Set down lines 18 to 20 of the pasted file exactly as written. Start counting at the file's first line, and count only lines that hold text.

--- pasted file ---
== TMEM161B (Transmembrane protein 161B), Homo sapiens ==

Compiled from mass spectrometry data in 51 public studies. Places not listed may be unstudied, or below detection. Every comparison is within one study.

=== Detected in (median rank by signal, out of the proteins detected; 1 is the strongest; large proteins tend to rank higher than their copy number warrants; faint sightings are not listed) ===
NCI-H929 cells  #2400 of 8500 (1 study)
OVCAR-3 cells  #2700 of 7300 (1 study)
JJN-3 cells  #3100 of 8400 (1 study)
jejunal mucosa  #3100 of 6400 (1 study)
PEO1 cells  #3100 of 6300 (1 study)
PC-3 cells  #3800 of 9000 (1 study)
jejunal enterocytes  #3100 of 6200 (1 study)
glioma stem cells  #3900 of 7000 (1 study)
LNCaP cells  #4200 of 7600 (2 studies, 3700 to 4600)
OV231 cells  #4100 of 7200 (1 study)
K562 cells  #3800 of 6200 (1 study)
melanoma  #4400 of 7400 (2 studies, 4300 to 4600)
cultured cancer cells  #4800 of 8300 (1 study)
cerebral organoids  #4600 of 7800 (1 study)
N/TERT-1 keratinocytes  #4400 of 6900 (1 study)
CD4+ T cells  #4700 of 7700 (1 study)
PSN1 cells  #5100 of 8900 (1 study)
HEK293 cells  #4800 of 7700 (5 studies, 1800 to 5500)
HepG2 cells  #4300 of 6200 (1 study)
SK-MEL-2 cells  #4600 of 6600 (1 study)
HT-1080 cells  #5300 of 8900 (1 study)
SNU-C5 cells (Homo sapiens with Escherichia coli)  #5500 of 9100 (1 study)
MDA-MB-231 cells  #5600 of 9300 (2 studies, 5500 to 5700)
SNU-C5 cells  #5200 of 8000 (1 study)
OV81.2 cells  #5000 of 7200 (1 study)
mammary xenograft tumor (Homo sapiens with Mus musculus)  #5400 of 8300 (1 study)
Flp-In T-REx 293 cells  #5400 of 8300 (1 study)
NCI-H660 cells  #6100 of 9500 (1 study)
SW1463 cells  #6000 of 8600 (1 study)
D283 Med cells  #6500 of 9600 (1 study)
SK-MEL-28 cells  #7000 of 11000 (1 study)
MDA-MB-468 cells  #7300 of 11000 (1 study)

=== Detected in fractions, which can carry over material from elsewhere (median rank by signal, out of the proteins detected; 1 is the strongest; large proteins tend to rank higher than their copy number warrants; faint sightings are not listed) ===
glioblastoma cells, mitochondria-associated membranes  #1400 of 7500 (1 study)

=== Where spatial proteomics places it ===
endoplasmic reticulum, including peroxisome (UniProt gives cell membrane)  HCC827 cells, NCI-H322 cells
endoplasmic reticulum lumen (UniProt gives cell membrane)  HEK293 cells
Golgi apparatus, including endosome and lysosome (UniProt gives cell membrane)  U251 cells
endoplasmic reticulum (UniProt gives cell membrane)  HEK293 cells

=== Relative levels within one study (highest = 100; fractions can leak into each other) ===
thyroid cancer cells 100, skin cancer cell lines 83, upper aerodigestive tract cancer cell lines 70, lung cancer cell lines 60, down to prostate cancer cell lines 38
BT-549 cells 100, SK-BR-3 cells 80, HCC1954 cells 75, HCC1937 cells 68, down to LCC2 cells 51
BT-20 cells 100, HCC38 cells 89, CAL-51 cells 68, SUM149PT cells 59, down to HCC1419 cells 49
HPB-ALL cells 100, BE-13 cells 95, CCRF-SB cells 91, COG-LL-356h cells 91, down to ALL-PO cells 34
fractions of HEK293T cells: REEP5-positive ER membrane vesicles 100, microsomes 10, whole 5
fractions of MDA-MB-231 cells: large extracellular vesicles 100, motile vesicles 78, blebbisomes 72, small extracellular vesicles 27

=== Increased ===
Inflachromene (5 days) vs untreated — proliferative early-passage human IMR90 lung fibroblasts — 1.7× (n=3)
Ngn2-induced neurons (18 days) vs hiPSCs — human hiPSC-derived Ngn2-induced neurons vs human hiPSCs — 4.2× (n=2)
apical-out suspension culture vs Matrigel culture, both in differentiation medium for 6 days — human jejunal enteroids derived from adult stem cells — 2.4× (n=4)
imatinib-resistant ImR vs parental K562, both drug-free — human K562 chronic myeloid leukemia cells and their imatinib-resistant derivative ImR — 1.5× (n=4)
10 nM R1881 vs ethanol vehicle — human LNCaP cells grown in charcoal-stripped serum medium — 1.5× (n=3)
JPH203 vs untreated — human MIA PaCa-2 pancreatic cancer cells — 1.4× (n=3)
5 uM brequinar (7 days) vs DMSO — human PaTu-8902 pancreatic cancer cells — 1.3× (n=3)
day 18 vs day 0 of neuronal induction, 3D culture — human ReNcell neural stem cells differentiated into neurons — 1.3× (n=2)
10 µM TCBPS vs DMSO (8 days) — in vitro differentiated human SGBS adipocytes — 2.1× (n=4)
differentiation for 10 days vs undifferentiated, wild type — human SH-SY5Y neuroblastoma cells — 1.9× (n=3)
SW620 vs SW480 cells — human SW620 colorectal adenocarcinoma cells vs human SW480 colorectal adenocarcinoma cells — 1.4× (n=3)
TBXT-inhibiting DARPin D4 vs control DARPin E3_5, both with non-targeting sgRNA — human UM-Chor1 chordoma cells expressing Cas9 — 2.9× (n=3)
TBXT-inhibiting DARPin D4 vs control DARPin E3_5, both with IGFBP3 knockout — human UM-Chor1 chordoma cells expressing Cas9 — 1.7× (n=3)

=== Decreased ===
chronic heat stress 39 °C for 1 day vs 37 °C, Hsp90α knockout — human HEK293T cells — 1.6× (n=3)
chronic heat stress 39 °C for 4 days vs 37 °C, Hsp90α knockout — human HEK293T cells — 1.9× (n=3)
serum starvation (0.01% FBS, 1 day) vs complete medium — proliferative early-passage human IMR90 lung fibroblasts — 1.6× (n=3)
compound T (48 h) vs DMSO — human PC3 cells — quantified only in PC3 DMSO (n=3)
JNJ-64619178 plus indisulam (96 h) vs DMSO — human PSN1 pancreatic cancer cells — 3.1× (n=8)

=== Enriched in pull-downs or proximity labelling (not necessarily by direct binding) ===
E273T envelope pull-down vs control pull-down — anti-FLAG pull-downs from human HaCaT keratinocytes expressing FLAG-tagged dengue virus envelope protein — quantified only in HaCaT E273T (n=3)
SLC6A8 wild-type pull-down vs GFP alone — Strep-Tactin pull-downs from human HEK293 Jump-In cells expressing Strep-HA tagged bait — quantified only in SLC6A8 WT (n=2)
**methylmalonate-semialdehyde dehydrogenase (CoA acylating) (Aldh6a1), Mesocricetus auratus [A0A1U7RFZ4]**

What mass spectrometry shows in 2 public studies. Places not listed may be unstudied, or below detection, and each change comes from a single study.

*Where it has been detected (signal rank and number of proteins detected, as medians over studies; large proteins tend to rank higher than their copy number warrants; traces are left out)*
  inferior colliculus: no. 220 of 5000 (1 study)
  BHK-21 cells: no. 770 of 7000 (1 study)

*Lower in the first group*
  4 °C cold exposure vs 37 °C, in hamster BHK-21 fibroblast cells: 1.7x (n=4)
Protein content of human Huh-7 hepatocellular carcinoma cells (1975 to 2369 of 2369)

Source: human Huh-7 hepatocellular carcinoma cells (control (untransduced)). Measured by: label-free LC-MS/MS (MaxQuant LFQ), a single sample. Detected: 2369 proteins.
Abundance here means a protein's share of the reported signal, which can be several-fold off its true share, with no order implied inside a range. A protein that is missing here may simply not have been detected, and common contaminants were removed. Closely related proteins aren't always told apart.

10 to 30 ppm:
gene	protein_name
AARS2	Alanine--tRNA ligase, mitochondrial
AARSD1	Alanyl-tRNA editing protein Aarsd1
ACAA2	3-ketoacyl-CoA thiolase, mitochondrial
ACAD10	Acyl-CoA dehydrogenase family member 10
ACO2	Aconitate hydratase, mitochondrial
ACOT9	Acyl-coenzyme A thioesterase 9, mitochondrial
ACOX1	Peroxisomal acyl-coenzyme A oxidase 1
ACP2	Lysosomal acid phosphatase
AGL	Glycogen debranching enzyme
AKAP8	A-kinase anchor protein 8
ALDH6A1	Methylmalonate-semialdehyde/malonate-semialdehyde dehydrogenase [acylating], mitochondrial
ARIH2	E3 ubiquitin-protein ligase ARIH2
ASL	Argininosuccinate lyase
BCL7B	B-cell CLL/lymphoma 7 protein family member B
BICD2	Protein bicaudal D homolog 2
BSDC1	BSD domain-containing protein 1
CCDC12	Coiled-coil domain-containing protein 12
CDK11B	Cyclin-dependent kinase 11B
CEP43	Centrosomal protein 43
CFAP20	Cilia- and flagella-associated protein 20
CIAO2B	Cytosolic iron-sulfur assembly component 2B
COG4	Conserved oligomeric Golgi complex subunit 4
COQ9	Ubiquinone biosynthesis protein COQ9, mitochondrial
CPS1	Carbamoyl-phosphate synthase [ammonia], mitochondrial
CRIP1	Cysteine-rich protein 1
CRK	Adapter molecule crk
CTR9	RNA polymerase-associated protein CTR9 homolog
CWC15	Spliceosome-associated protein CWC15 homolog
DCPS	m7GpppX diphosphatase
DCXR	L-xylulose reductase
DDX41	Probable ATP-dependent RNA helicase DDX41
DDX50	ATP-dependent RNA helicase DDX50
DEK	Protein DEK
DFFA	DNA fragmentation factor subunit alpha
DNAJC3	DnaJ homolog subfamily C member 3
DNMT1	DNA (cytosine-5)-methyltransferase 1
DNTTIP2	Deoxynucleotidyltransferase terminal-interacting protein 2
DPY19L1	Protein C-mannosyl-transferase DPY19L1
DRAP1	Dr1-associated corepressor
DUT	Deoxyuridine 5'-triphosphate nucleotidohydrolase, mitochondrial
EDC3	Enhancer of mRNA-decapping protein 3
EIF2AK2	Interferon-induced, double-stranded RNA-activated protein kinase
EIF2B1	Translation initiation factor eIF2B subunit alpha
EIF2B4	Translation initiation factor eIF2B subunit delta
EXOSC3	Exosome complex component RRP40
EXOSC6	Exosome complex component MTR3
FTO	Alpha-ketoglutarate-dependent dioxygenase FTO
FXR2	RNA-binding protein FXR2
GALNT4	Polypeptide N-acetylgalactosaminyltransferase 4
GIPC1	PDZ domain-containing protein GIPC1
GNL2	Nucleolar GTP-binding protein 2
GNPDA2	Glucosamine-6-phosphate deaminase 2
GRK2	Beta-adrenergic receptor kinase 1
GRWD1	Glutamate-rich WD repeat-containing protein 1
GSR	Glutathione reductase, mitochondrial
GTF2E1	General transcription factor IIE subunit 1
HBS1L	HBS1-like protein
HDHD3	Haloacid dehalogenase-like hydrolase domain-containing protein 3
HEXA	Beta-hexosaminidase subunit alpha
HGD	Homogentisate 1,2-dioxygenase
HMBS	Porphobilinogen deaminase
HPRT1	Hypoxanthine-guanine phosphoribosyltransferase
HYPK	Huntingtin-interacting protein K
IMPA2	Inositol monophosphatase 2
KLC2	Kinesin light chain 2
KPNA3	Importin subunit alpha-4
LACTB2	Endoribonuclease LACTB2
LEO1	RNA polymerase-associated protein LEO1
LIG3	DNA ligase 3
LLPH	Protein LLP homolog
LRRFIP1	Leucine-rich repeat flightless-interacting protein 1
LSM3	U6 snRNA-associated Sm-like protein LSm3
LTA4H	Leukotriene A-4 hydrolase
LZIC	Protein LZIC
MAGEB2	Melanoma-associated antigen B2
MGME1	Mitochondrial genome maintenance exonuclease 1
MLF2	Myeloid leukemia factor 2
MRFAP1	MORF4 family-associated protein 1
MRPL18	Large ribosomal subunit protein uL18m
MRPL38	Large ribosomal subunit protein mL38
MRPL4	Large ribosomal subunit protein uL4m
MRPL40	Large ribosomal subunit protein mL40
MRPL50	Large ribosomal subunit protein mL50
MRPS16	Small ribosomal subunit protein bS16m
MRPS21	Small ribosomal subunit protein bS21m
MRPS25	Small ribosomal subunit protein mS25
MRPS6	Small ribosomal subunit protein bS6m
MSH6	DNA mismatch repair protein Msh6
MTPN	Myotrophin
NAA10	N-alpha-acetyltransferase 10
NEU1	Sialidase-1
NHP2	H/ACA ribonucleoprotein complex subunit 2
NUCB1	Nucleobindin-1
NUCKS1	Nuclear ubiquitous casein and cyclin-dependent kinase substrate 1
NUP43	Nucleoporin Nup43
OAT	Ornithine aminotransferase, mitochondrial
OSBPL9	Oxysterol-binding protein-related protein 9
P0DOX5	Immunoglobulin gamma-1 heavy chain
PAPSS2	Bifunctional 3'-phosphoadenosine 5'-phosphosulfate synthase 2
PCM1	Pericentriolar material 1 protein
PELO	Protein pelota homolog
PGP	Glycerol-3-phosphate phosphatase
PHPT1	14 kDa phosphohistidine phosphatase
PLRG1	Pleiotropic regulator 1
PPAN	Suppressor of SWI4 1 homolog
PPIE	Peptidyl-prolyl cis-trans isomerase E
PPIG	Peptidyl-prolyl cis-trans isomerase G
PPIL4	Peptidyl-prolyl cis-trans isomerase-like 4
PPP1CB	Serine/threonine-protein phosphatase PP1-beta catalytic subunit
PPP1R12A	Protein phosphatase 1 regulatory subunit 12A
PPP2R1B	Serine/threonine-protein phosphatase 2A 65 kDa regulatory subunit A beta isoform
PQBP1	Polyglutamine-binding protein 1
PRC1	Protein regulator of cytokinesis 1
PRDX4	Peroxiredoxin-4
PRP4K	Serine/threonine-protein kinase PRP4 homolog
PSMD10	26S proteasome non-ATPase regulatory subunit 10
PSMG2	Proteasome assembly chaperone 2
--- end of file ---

N/TERT-1 keratinocytes  #4400 of 6900 (1 study)
CD4+ T cells  #4700 of 7700 (1 study)
PSN1 cells  #5100 of 8900 (1 study)